The Risks of Driving with Hay Fever
As summer approaches, the weather conditions in the UK are improving and pollen counts continue to increase.
About 20% of UK residents suffer from hay fever, with an estimated 95% of them allergic to grass pollen.
But before motorists reach for stronger medication to counteract hay fever symptoms this summer, it is vital to consider how this could affect your driving performance.
If you suffer from hay fever and wish to drive, your allergy can cause several problems. Firstly, some of the symptoms of hay fever, such as sneezing fits, itchy eyes, and runny noses, can make driving more difficult by impairing your vision or distracting you. Sneezing fits can be especially problematic when you are driving at high speeds.
To overcome these symptoms, many drivers take common, over-the-counter (OTC) drugs, such as antihistamines. But, these OTC drugs used to fight hay fever can cause side-effects that impair your ability to drive safely, such as drowsiness and vision impairment.
It is important to remember that both prescribed and OTC drugs are subject to the same drug-driving laws that cover illegal substances. Driving under the influence of antihistamines could carry the risk of a fine or a ban if it impairs your driving abilities.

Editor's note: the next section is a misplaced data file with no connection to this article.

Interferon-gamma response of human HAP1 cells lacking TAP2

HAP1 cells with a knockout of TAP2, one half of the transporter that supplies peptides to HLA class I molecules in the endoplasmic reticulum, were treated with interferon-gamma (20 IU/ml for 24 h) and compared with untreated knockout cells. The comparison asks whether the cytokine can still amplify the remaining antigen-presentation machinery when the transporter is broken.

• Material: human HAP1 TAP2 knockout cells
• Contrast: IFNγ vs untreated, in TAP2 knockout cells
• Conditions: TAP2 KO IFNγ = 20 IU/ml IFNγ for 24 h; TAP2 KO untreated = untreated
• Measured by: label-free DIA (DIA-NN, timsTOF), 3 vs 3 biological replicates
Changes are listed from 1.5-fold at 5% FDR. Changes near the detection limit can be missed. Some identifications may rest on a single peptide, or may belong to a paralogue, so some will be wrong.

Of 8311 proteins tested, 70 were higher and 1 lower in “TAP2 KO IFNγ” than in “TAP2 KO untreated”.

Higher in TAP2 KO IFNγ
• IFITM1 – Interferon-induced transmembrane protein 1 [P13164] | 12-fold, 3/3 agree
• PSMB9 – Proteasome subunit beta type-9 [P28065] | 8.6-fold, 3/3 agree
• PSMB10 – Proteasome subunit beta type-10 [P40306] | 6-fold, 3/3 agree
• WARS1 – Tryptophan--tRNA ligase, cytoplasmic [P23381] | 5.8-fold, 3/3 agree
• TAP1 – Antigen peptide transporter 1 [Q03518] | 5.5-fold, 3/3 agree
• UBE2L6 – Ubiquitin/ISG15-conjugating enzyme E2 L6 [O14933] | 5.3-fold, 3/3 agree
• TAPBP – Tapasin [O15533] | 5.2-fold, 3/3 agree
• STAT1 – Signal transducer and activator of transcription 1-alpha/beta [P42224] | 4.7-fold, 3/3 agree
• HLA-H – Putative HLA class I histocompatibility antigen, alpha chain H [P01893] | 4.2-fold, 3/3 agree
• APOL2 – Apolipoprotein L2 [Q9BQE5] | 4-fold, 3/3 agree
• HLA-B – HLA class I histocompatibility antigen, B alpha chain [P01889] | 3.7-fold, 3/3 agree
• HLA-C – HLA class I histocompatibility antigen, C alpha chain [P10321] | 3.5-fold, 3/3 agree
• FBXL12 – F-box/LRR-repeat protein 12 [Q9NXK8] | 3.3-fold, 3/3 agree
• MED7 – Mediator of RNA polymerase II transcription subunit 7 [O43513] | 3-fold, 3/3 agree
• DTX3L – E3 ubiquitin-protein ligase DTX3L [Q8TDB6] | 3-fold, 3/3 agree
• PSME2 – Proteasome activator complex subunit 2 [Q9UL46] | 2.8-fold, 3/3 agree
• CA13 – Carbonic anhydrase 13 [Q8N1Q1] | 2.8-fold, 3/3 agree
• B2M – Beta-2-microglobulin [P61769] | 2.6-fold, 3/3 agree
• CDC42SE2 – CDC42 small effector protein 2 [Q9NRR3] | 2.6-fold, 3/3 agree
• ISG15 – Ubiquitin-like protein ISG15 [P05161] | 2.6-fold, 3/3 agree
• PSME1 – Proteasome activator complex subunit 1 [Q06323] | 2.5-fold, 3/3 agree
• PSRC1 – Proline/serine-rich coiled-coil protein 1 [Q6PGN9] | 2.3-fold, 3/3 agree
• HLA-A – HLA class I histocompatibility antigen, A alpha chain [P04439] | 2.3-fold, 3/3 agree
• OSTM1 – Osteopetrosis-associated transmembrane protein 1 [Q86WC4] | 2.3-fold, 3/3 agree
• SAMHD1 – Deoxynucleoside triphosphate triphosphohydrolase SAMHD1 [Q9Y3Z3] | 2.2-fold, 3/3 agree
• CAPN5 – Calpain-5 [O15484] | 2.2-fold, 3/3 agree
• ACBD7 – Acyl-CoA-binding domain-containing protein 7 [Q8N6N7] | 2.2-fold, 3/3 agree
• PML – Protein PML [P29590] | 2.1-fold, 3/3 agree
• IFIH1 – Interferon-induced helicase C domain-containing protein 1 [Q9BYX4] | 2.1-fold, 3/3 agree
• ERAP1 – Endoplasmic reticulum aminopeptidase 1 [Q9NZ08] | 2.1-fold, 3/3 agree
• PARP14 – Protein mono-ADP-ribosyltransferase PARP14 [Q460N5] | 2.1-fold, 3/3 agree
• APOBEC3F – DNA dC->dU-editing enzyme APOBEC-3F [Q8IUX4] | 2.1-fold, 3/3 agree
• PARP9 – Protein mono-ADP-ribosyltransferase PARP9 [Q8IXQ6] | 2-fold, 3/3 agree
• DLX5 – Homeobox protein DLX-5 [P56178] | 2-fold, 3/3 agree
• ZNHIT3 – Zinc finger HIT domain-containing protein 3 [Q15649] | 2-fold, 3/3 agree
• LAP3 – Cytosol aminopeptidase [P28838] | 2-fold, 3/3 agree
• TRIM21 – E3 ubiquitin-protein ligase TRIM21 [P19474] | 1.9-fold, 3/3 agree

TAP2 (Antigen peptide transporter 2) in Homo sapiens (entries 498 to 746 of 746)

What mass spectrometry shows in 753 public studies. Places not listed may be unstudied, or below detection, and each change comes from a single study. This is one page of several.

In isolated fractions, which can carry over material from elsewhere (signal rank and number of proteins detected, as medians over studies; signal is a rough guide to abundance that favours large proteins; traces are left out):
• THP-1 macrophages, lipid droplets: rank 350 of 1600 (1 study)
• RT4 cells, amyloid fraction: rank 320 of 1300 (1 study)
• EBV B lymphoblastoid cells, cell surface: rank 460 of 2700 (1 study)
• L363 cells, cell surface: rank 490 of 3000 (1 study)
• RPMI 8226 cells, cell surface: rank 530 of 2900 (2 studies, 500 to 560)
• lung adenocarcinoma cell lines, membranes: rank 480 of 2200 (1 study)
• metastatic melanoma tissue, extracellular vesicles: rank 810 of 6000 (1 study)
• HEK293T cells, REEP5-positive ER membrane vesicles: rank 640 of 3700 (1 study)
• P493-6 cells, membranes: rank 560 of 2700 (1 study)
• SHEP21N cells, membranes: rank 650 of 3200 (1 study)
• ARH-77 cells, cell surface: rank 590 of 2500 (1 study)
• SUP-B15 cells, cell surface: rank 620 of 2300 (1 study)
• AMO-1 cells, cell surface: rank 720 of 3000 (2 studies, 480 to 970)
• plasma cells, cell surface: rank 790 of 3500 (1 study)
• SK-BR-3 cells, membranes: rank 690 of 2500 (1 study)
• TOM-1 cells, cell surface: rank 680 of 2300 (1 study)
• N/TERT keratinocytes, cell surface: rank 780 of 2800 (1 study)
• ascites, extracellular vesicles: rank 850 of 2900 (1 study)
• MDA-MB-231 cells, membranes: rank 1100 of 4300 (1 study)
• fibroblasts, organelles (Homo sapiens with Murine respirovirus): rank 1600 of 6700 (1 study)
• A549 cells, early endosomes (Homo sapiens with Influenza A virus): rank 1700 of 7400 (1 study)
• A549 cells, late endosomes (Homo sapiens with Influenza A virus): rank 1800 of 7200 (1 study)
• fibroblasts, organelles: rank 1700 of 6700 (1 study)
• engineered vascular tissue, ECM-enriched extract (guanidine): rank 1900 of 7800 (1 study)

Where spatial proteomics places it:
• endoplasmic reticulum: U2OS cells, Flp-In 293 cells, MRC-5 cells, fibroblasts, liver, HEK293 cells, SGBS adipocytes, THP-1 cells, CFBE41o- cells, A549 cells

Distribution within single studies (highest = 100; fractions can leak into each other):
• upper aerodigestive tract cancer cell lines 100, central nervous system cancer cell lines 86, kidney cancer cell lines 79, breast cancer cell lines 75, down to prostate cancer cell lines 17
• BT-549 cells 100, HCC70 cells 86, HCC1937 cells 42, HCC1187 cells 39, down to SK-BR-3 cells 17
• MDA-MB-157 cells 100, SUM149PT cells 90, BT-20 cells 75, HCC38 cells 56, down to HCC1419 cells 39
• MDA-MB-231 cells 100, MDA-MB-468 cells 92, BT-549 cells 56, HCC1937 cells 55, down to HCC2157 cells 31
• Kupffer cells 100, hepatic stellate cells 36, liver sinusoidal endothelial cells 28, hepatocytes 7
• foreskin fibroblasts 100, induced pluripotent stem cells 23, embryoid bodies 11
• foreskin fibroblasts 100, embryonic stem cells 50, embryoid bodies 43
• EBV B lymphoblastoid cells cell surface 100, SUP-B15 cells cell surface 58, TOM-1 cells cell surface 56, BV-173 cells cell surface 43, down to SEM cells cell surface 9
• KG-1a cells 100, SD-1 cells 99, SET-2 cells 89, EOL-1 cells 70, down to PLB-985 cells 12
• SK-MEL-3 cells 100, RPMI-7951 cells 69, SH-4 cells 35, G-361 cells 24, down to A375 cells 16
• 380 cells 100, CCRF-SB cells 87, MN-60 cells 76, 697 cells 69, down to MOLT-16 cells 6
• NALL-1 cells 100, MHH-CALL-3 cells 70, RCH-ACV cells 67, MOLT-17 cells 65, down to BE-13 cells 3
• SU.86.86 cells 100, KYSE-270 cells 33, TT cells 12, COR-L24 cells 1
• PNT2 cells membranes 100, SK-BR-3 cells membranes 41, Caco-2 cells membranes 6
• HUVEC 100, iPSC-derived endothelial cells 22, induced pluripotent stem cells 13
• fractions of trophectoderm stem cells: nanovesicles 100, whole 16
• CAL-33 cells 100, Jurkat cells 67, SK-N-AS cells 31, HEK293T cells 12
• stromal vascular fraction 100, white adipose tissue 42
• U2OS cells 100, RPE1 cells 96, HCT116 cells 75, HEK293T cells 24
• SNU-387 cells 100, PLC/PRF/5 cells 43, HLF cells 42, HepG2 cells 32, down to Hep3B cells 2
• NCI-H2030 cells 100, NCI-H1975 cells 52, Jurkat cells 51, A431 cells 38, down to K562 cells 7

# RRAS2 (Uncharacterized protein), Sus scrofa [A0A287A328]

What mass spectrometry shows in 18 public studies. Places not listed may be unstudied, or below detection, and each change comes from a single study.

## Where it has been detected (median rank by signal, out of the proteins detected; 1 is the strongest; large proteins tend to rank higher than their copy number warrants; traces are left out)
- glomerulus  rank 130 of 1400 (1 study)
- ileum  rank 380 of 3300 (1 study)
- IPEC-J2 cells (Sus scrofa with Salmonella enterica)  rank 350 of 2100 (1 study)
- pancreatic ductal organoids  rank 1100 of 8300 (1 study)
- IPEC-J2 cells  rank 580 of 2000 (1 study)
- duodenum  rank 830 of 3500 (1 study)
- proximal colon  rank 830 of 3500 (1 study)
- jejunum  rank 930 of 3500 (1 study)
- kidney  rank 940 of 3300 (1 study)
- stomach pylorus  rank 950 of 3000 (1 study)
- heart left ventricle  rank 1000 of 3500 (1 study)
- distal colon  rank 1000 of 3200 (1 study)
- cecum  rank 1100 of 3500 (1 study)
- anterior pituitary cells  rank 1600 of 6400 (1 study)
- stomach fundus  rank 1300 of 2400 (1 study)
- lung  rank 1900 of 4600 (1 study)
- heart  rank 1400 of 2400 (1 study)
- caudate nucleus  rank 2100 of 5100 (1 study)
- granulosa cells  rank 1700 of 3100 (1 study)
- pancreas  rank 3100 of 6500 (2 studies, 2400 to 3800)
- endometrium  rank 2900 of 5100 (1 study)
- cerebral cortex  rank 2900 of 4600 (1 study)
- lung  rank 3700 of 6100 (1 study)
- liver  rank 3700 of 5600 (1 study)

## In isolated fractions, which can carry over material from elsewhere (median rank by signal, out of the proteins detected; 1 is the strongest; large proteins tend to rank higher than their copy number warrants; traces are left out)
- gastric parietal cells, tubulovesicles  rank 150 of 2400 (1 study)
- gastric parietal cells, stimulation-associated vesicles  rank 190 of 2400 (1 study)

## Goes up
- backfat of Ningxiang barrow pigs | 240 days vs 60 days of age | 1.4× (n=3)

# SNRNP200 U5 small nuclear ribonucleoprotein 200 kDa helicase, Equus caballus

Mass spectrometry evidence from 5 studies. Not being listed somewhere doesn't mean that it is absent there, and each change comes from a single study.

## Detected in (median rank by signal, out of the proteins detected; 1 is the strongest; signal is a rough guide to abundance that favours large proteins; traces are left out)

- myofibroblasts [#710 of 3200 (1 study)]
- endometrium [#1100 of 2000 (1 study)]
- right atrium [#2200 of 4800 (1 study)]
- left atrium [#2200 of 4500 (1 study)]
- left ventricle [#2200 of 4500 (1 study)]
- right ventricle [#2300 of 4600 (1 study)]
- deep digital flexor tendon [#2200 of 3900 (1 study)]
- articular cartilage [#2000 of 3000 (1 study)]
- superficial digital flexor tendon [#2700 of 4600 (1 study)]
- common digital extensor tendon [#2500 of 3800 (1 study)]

If the police believe you’re under the influence of drugs, you’ll be stopped and may be asked to perform a ‘field impairment assessment,’ which includes exercises such as walking in a straight line. In addition to this, a roadside drug kit may be administered.
Penalties for a drug-driving conviction include an unlimited fine, a minimum of a one-year ban on driving, a prison sentence of up to six months and a criminal record.
For drivers suffering from hay fever, an alternative solution could be to use Over the Counter drugs that contain cetirizine or loratadine, as they are less likely to cause drowsiness and impair driving ability.
If in doubt, drivers are advised to speak to their doctor or pharmacist for clarity on the potential side-effects of any medication they are taking,